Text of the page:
2011 Export Success HighlightsJanuary 13, 2012
The International Trade Administration helps thousands of companies every year and we’d like to highlight a few of our most recent success stories from this past year.
Sirchie of North Carolina wins $1.1 million contract with Brazilian government
Sirchie of Youngsville, North Carolina manufactures crime scene investigation kits and materials used by law enforcement officials worldwide. Sirchie contacted the U.S. Commercial Service office in Raleigh for assistance in selling law enforcement products to the government of Brazil.
Sirchie used a Gold Key Service, which would introduce them to prospective buyers in Brazil as well as give them the opportunity to meet with key industry officials and ministries, including local police and law enforcement. In advance of the Sirchie’s trip to Brazil, the trade specialists in the Commercial Service in Brazil also provided Sirchie with information on the government procurement process in Brazil and how Sirchie could tap into opportunities selling to the Brazilian government.
As a result of assistance from the Commercial Service, Sirchie won a Brazilian government tender and sold $1.1 million of export product to the Brazilian government.
Great Lakes Dredge & Dock Company of Illinois Wins $51 million project in Bahrain
This past November, Great Lakes Dredge & Dock Company, LLC (GDD, Oak Brook, IL) signed a contract with the Bahraini Ministry of Housing to provide dredging and land reclamation services for the East Hidd Housing Development project. GDD competed against companies from the Netherlands, Algeria, and China. The strong advocacy effort provided by the Commercial Service and the U.S. Embassy staff in Bahrain was key to the success of this advocacy campaign. The final project value was $57 million, with $51 million in U.S. export content, supporting 280 U.S. jobs.
Food Concessionaire, International Meal Company (IMC) of Massachusetts Overcomes Panamanian Trade Barrier
IMC, headquartered in San Juan, Puerto Rico, and Boston, Massachusetts, overcame a foreign trade barrier with the assistance of the Department of Commerce’s Trade Agreements Compliance Program, led by the Market Access and Compliance Unit that threatened to have its airport food‐court concession revoked.
IMC’s concessions in Panama are worth $6 million. After winning a bidding process and opening various food and beverage concessions at Panama’s Tocumen Airport, IMC’s multi‐million dollar investment was jeopardized by the Government of Panama’s failure to ratify its contract.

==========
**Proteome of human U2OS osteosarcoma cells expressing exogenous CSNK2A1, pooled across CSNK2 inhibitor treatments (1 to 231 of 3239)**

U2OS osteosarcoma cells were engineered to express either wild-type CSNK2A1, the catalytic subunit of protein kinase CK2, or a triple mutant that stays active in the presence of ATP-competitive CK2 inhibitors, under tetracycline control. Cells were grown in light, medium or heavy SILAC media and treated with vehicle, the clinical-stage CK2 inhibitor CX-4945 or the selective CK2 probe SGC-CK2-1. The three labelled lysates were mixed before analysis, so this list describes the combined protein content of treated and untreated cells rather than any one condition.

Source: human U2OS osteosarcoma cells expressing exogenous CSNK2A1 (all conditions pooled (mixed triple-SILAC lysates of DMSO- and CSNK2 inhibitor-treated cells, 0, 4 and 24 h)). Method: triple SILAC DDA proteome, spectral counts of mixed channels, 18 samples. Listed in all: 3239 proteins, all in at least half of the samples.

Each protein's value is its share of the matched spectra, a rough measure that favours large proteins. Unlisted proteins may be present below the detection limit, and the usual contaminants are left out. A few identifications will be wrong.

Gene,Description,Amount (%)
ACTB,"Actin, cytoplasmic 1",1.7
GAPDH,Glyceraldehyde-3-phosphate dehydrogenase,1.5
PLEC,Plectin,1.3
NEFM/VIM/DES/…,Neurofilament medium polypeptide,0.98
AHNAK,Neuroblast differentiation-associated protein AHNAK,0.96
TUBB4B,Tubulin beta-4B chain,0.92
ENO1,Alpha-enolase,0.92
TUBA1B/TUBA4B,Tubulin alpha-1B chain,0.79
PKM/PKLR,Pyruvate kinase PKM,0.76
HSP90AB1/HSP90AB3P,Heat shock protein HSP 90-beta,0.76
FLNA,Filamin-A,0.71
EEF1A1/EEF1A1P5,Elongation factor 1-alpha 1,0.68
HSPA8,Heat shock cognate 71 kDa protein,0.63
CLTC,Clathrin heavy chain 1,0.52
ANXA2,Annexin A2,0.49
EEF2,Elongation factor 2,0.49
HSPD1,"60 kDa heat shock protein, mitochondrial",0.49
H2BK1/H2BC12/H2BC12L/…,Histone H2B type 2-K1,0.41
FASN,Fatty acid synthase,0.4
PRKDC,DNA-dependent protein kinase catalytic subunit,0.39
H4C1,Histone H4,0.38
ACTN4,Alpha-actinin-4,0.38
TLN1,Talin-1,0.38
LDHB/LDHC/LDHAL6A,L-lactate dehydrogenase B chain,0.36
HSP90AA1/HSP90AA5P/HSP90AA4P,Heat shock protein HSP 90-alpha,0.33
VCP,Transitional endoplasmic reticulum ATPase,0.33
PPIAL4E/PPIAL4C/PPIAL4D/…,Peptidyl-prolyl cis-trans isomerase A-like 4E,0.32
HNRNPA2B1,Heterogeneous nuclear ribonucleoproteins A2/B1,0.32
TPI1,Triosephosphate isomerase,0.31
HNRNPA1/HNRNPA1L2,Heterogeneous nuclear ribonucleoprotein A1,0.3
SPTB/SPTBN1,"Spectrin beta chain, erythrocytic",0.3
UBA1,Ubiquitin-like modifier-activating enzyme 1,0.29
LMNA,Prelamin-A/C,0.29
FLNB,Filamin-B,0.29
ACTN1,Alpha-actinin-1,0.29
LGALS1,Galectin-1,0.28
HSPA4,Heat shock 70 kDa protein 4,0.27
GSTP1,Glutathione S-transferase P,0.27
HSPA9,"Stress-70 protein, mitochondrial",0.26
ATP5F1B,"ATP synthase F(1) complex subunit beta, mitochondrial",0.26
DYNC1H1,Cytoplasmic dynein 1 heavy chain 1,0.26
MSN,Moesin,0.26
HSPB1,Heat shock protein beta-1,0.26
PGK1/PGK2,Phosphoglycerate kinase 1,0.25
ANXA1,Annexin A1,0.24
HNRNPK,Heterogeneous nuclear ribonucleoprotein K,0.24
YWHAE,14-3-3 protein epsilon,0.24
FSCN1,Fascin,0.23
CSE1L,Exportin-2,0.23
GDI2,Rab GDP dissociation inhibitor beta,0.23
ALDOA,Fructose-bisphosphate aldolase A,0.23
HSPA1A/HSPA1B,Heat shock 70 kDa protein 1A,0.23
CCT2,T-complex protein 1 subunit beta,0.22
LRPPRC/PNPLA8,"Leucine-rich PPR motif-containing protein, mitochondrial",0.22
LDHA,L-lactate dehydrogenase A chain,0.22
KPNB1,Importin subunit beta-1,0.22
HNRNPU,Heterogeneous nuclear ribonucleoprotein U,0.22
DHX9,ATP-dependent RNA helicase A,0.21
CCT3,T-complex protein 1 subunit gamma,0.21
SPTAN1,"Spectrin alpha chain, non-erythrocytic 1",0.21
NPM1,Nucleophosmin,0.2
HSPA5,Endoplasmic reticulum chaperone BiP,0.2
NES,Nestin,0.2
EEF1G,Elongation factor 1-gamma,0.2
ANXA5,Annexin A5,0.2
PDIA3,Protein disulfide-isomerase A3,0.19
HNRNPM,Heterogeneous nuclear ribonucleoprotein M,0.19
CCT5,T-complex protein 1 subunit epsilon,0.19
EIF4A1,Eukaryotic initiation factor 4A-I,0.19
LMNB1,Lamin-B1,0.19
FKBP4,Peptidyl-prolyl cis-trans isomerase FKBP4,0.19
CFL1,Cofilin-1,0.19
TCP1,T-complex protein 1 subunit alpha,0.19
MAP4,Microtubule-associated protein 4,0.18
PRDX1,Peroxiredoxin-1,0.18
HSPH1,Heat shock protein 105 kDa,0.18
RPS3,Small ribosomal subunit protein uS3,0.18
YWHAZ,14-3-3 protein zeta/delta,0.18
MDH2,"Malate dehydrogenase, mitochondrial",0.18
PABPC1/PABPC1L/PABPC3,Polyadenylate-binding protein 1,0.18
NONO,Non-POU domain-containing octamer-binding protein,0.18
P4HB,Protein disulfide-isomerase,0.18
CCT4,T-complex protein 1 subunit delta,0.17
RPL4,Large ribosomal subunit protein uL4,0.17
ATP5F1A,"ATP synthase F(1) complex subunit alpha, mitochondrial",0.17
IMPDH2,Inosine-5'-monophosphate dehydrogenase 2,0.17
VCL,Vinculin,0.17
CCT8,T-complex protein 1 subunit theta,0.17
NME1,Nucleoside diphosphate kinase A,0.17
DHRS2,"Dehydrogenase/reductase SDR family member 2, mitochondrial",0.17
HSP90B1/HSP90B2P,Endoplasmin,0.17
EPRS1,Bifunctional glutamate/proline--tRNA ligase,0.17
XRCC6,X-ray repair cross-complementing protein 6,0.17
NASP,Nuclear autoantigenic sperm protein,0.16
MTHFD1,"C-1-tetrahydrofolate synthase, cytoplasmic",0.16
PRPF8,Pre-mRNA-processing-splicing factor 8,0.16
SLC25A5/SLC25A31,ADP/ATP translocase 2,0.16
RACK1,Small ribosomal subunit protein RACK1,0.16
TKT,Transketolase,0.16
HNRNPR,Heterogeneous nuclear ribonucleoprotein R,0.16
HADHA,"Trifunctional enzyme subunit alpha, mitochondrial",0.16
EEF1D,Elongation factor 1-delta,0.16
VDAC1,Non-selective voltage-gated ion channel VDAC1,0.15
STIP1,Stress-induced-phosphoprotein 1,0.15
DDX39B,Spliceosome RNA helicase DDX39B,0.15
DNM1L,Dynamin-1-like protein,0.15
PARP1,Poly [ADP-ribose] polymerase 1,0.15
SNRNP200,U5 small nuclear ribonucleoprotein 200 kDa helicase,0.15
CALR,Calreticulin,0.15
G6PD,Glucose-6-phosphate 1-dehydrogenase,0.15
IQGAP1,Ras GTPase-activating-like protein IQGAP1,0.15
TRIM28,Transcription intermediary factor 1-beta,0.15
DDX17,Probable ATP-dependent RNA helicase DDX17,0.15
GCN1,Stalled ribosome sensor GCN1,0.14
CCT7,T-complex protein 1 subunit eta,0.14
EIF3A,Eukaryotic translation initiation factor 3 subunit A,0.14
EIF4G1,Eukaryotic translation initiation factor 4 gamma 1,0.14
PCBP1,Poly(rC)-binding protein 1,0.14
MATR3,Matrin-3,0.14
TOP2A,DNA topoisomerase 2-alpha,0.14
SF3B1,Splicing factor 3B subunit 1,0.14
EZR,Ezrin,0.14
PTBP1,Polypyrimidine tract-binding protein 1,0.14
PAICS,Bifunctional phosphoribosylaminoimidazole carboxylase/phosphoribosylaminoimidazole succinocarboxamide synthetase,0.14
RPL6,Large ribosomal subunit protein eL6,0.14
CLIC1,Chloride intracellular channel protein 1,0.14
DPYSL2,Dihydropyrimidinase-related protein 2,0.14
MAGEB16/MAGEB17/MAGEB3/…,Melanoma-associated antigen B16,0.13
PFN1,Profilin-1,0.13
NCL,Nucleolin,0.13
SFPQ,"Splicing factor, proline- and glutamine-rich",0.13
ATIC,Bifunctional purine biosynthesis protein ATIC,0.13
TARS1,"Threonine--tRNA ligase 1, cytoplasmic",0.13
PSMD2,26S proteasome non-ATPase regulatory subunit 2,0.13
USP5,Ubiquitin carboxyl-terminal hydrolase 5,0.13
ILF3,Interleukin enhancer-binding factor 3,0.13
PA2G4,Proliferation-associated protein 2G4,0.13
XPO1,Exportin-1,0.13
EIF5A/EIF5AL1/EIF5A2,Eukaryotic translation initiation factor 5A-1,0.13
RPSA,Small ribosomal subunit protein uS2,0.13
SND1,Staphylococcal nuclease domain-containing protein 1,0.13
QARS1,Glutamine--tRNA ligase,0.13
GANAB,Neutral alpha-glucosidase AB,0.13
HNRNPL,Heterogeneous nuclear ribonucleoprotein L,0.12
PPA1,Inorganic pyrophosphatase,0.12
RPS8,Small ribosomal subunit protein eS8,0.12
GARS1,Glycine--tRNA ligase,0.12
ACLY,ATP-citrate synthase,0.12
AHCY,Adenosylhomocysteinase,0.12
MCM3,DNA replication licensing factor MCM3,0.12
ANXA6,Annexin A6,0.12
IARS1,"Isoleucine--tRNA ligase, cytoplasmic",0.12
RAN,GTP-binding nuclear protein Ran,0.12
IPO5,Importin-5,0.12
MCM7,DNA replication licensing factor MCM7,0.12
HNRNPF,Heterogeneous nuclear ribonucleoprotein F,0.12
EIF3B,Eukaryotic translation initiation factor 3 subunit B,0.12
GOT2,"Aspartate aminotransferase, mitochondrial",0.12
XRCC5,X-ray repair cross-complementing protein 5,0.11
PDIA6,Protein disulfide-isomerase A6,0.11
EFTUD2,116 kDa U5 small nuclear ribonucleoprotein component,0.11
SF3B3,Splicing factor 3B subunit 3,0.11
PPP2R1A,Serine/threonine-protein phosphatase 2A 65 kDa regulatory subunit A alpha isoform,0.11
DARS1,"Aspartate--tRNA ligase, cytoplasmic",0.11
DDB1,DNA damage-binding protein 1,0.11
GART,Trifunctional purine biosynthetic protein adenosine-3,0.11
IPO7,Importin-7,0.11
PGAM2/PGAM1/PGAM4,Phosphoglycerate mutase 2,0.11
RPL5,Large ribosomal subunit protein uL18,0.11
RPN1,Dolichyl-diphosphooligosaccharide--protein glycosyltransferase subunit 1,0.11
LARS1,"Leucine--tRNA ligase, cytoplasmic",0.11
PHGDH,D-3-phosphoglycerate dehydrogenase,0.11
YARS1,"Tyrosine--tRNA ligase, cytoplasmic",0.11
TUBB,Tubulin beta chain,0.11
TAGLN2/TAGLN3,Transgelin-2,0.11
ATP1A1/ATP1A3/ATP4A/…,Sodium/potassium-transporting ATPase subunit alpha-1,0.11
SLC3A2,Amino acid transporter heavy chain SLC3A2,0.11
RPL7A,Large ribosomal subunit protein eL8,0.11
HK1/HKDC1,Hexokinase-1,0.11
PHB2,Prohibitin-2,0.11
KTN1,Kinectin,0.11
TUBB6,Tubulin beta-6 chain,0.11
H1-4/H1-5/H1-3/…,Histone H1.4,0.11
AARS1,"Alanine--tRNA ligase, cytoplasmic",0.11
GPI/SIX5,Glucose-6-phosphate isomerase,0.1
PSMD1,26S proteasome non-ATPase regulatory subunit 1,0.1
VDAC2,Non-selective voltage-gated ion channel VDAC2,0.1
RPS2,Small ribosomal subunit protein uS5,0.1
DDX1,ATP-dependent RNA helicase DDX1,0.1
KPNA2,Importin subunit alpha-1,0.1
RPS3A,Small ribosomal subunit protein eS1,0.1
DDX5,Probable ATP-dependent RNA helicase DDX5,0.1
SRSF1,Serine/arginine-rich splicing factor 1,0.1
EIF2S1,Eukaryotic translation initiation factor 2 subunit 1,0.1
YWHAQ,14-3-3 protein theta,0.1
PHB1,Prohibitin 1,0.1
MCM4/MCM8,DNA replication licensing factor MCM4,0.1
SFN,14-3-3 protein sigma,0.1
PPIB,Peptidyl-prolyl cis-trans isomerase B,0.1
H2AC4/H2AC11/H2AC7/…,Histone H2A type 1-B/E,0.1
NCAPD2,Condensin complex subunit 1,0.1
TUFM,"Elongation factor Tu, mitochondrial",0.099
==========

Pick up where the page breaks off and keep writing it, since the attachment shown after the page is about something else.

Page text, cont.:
The International Trade Administration and the U.S. Embassy intervened on behalf of IMC with the Panamanian Government and Tocumen Airport Authority, urging the Panamanian Comptroller to review and ratify IMC’s contract for the food‐court concessions. Thanks to these efforts, the contract is now ratified, and IMC is able to continue its operations in Panama with contractual protection.
Garmin Marine Navigation GPS Units of Kansas Navigates Turkish Customs
Garmin of Olathe, Kansas, tapped into the resources of the International Trade Administration to ensure its $1.5 million worth of marine navigational GPS units cleared Turkish customs. Turkish customs claimed that the CE Mark Directive on Radio and Telecommunications Terminal Equipment (R&TTE) required that these products be tested and certified at a third-party lab recognized by the European Union (EU). However, the R&TTE Directive allows for the marine navigational GPS units imported by Garmin to be self‐certified.
ITA officials, working in close collaboration with the Commercial Service at the U.S. Embassy in Turkey, worked with Turkish government officials to explain that marine navigational GPS units can be self‐certified by an accredited independent lab, in compliance with the relevant EU standard. As a result, Turkish customs officials correctly assessed Garmin’s products and accepted its self‐certification.
Garmin reported in May that its most recent shipments to Turkey had gone through customs smoothly and the company does not anticipate any trouble getting these products into Turkey in the future.
These are but a few of the successful sales and logistical issues that the global staff of the International Trade Administration helped to realize for American businesses. To learn more about pursuing overseas markets or to get help resolving a market access issue, visit export.gov.